It was one idle afternoon as I was rummaging through some tattered folders of my old papers when I chanced upon a xerographic copy of A Portrait of the Artist as Filipino written by National Artist Nick Joaquin. This literary treasure was introduced to me through a course on Philippine Literature in English in college with my professor who knows the play by heart. Her keenness towards it was very contagious that I got infected by it like flu. Since then, I started this habit of reading it at times when I feel the need to reminisce this masterpiece known to be as the Philippine National Play.
With a Pre-world War II background set in Intramuros, the play tells a story of two Marasigan sisters, Candida and Paula with their father, Don Lorenzo, a well known painter. The family is going through a serious financial crisis and to make ends meet, they hire a male boarder. People around them including their other siblings are compelling them to sell their house and their father’s self portrait but both shook their heads to it. As a result the sisters are faced with trying situations and events that will test how they will be able to patch up the demanding conflict of preserving their old cultural models and at the same time coping with the domineering modern values and Western influences they can’t say no to.
A number of adaptations of the play have been staged which featured high caliber movie and stage actresses like Gina Alajar, Irma Adlawan and Anna Abad Santos to name a few. Zsa-Zsa Padilla, Rachel Alejandro, and Celeste Legazpi also gave life to it carrying the title “Larawan” with a musical touch. Critical and commercial success of these productions prompted Reyna Films to conceptualize a script to bring it to the silver screen which eventually didn’t push through. Dawn Zulueta, Chin Chin Gutierez and Jericho Rosales were supposed to top-bill the said project under the direction of Carlitos Siguion Reyna. It could have been the second play by Nick Joaquin made into a movie after Tatarin in 2001(correct me if I’m wring).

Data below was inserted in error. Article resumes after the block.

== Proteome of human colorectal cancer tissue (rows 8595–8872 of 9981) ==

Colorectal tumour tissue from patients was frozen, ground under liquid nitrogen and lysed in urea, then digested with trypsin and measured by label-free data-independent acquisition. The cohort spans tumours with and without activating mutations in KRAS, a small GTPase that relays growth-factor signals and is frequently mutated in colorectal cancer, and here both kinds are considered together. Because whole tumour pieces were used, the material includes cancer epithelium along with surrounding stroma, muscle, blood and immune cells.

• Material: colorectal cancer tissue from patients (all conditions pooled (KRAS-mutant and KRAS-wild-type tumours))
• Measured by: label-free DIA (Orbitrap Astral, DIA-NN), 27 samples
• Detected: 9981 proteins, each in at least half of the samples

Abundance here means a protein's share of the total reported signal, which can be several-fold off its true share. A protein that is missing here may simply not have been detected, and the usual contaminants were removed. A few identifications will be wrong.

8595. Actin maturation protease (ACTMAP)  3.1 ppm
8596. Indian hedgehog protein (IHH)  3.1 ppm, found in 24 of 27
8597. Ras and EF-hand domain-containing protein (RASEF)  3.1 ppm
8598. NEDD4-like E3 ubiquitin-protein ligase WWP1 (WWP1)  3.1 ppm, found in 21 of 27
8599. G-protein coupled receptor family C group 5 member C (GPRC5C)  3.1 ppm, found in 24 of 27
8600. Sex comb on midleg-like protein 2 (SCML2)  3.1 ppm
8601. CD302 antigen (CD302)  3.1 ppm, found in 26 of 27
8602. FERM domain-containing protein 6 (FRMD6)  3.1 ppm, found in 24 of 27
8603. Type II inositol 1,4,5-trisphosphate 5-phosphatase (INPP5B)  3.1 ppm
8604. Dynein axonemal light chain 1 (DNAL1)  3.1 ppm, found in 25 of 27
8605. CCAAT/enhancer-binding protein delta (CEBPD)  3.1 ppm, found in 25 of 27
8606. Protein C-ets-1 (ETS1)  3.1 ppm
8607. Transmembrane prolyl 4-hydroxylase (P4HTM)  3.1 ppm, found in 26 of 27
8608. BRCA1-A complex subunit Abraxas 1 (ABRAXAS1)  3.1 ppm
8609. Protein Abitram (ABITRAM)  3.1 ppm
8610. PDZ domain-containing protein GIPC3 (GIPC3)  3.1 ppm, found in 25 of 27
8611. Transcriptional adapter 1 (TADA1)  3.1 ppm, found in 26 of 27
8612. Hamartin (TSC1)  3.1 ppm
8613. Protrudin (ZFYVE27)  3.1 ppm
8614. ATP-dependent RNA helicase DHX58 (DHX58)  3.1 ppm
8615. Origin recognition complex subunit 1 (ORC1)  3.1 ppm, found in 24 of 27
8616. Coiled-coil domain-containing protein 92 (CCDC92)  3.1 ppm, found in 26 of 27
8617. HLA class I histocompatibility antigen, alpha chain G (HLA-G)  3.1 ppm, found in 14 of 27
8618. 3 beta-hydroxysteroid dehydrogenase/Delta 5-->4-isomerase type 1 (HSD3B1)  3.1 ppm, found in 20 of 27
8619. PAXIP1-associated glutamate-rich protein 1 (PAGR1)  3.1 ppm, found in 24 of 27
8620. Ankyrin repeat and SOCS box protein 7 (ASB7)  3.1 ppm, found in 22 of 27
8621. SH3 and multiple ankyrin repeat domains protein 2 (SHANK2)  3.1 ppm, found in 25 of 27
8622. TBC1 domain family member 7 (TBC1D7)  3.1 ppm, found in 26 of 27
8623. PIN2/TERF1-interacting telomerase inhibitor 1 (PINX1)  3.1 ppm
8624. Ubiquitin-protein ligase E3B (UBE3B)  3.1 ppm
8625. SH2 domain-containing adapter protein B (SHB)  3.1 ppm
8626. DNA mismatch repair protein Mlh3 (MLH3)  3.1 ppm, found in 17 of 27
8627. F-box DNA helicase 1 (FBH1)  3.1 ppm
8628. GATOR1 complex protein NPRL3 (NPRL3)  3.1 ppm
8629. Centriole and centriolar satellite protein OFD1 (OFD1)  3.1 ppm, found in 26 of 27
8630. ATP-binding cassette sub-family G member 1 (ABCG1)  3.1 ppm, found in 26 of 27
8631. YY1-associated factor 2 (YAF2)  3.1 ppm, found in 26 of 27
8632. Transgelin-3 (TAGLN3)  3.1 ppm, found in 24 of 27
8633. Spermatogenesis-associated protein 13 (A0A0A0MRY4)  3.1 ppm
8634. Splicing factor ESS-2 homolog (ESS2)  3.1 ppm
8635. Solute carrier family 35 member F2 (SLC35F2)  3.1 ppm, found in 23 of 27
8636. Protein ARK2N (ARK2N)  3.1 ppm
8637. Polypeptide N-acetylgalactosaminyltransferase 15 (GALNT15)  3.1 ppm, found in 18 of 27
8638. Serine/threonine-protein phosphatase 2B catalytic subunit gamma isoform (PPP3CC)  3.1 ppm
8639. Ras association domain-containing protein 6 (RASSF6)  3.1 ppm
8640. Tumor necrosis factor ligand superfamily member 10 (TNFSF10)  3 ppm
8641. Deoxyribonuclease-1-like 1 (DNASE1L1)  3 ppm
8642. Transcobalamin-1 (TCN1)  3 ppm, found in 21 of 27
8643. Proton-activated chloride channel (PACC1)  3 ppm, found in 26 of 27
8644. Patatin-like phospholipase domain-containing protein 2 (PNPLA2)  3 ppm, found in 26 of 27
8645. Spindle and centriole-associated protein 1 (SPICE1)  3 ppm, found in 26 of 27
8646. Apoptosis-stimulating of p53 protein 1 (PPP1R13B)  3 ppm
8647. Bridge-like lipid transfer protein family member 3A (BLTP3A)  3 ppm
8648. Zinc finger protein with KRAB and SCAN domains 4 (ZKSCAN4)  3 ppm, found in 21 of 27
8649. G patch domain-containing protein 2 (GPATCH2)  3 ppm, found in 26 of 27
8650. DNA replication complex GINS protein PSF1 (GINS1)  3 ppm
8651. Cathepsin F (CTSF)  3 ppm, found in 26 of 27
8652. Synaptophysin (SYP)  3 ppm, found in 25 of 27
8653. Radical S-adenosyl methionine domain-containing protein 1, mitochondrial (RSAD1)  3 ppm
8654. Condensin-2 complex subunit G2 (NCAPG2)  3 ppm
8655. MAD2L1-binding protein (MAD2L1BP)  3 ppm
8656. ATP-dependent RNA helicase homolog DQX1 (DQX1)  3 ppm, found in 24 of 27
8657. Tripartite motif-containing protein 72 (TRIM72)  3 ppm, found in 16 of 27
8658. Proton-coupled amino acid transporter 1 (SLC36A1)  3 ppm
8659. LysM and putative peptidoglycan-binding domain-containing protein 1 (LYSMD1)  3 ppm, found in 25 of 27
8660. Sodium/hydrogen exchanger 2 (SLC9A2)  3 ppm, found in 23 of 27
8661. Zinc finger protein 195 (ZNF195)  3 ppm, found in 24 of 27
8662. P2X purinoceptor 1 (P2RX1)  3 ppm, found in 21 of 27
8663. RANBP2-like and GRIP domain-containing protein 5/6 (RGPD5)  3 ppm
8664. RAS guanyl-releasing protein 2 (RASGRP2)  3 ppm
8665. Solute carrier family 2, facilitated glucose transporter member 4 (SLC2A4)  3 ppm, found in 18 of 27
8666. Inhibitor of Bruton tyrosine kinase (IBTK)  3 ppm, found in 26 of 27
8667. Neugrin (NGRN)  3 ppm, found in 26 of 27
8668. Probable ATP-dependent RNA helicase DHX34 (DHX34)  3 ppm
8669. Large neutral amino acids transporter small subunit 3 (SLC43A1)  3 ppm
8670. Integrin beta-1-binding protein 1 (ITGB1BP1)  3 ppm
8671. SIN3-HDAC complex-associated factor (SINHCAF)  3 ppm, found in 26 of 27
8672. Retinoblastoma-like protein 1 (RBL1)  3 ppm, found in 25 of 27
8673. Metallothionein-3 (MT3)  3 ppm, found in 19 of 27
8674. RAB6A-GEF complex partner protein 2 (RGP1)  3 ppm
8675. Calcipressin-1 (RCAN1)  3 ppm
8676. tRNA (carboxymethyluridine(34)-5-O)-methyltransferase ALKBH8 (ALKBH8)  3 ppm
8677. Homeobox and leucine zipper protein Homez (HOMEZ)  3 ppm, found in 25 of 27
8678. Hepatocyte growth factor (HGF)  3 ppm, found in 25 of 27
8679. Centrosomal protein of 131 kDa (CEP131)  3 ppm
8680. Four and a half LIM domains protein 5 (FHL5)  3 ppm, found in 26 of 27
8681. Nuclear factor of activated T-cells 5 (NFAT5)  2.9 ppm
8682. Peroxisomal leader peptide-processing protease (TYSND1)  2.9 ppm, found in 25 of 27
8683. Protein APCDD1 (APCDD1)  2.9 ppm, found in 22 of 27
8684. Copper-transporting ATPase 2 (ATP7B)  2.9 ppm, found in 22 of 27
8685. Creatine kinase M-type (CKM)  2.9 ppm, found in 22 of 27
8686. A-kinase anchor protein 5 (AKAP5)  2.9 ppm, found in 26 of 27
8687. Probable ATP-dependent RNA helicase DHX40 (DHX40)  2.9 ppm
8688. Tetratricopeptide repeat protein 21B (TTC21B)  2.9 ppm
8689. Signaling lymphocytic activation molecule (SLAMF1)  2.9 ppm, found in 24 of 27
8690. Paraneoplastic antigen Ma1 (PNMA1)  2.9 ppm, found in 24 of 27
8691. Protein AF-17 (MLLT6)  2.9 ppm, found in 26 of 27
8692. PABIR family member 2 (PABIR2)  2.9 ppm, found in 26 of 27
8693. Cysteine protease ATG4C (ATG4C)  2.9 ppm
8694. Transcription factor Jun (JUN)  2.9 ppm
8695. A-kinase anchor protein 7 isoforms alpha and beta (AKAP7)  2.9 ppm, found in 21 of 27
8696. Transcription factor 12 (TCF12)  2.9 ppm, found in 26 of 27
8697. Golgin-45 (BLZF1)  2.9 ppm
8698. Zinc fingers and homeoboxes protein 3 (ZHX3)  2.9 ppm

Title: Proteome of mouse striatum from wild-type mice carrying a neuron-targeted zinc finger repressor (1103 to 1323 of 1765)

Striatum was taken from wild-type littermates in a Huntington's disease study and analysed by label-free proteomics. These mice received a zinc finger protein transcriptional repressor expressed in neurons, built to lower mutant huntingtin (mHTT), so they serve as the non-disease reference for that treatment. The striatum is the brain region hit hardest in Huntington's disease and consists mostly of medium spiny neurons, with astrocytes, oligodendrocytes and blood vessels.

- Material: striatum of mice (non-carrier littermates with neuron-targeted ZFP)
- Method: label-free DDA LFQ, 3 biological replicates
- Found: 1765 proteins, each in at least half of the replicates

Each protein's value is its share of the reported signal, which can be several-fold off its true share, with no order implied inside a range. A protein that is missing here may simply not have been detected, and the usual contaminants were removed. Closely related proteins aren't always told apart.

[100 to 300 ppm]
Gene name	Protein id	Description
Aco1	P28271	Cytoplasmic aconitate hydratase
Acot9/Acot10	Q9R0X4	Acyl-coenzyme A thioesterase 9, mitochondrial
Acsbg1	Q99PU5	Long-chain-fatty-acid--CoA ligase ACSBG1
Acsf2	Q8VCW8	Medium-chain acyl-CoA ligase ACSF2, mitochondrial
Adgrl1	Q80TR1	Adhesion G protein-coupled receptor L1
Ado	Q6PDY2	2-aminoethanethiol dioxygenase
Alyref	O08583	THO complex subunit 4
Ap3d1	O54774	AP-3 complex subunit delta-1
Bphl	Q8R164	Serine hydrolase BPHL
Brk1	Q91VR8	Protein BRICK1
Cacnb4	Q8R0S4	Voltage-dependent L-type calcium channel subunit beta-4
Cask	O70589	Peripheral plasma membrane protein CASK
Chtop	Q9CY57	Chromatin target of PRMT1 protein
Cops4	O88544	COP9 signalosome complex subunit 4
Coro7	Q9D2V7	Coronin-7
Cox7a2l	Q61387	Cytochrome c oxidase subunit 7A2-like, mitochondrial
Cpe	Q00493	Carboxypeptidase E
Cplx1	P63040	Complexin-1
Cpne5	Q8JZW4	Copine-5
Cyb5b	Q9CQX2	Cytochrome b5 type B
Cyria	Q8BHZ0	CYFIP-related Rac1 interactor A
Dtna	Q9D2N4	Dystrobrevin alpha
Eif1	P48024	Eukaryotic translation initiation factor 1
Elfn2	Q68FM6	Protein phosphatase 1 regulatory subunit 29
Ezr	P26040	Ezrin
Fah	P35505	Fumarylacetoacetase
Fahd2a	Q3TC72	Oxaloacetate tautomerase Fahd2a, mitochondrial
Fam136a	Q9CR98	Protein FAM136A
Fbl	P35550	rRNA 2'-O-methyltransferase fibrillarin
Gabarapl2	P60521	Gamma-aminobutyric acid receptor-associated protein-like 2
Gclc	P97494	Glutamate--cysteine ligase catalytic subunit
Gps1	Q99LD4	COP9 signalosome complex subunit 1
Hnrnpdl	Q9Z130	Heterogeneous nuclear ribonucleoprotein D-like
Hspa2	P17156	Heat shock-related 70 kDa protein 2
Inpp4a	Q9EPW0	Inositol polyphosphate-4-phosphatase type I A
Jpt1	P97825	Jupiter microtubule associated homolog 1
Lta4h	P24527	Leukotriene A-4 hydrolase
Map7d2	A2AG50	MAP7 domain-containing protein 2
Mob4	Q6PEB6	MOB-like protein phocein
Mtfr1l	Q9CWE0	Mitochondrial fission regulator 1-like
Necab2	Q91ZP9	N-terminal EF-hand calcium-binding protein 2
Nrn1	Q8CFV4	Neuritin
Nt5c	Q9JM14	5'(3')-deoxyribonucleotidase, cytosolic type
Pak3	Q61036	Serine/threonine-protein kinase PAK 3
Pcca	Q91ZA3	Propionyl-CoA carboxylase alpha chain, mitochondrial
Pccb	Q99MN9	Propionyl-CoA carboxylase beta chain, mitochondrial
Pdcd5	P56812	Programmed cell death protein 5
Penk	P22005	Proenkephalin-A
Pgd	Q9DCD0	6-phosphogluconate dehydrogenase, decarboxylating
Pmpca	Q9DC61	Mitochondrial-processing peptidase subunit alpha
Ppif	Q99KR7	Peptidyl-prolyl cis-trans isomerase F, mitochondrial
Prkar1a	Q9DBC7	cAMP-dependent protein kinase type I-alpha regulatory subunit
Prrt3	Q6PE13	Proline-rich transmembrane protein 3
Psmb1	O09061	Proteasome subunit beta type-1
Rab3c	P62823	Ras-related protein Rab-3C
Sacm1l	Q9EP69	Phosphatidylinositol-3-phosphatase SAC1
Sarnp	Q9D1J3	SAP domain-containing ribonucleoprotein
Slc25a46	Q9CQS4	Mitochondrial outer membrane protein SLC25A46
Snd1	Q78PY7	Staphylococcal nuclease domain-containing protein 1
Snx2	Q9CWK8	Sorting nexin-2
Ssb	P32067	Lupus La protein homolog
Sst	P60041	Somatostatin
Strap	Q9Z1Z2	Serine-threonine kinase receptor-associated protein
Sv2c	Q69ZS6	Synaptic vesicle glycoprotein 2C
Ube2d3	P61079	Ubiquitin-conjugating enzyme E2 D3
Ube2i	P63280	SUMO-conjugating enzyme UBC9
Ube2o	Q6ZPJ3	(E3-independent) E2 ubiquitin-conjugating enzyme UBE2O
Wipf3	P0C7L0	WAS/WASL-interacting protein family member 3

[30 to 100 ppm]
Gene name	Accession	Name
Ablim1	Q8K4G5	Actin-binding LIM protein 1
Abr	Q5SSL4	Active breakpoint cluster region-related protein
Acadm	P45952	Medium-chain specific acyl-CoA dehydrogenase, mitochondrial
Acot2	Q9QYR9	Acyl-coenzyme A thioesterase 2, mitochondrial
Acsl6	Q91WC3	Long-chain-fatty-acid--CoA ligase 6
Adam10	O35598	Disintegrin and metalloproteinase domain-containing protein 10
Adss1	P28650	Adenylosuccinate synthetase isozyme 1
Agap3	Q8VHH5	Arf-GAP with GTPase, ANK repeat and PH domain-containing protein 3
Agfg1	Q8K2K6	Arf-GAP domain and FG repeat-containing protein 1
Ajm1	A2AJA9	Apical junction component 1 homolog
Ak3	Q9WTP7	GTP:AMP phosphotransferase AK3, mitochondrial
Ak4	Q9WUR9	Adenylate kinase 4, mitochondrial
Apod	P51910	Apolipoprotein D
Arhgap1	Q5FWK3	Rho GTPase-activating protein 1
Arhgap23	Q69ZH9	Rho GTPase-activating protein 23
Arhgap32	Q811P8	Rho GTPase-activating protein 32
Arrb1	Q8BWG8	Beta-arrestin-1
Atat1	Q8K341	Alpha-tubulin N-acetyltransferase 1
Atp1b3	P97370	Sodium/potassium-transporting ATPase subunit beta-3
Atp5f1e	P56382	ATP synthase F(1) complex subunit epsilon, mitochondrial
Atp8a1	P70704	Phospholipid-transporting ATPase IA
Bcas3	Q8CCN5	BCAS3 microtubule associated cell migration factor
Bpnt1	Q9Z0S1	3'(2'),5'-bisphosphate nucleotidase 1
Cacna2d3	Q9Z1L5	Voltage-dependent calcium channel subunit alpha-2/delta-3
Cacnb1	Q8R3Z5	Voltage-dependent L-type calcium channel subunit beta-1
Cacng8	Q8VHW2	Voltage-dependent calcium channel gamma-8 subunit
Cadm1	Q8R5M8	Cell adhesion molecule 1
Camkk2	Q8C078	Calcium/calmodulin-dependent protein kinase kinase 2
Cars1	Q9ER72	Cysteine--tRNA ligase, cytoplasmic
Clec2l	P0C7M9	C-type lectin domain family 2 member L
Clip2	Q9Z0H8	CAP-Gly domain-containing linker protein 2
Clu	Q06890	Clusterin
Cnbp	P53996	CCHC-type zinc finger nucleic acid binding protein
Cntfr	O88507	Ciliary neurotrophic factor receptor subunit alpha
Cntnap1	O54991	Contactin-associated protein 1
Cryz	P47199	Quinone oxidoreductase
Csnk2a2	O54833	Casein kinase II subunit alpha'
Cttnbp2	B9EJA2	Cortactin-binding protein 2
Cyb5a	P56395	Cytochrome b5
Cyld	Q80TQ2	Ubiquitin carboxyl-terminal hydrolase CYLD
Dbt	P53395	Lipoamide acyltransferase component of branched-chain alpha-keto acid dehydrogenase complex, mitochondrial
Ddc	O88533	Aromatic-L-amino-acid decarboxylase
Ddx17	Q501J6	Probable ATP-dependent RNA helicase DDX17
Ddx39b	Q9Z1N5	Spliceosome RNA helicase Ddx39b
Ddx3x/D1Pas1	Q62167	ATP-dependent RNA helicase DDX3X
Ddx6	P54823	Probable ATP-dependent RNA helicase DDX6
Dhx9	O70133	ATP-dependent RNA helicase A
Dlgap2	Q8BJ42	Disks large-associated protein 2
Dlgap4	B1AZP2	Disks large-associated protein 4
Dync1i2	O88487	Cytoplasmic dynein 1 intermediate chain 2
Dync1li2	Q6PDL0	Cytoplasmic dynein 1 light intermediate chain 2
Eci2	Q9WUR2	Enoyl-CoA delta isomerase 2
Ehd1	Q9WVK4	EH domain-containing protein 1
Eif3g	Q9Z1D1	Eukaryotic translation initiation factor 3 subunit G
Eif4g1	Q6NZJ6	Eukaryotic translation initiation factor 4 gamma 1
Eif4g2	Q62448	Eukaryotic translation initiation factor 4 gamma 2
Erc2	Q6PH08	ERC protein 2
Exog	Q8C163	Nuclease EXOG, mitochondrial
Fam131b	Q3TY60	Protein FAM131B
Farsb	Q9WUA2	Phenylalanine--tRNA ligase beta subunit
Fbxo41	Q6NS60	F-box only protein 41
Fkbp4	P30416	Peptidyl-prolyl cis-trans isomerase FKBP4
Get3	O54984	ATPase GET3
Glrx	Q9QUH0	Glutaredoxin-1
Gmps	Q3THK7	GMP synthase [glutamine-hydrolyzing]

Even just the thought of translating the play into a movie makes me thrilled. Seeing it on the silver screen would be more than delight especially if it stars two of the country’s biggest stars, Sharon Cuneta and Maricel Soriano to play the dilemmatic Marasigan sisters. This could be the most awaited answer to the Sharonians and Maricelians request to see their idols together in one film. They’ve been in the business for over 30 years yet we haven’t seen them shine together in a movie. Well, I bet Larawan is the best vehicle for this biggest team-up in history of Philippine Cinema after FPJ-Erap and Nora-Vilma tandems.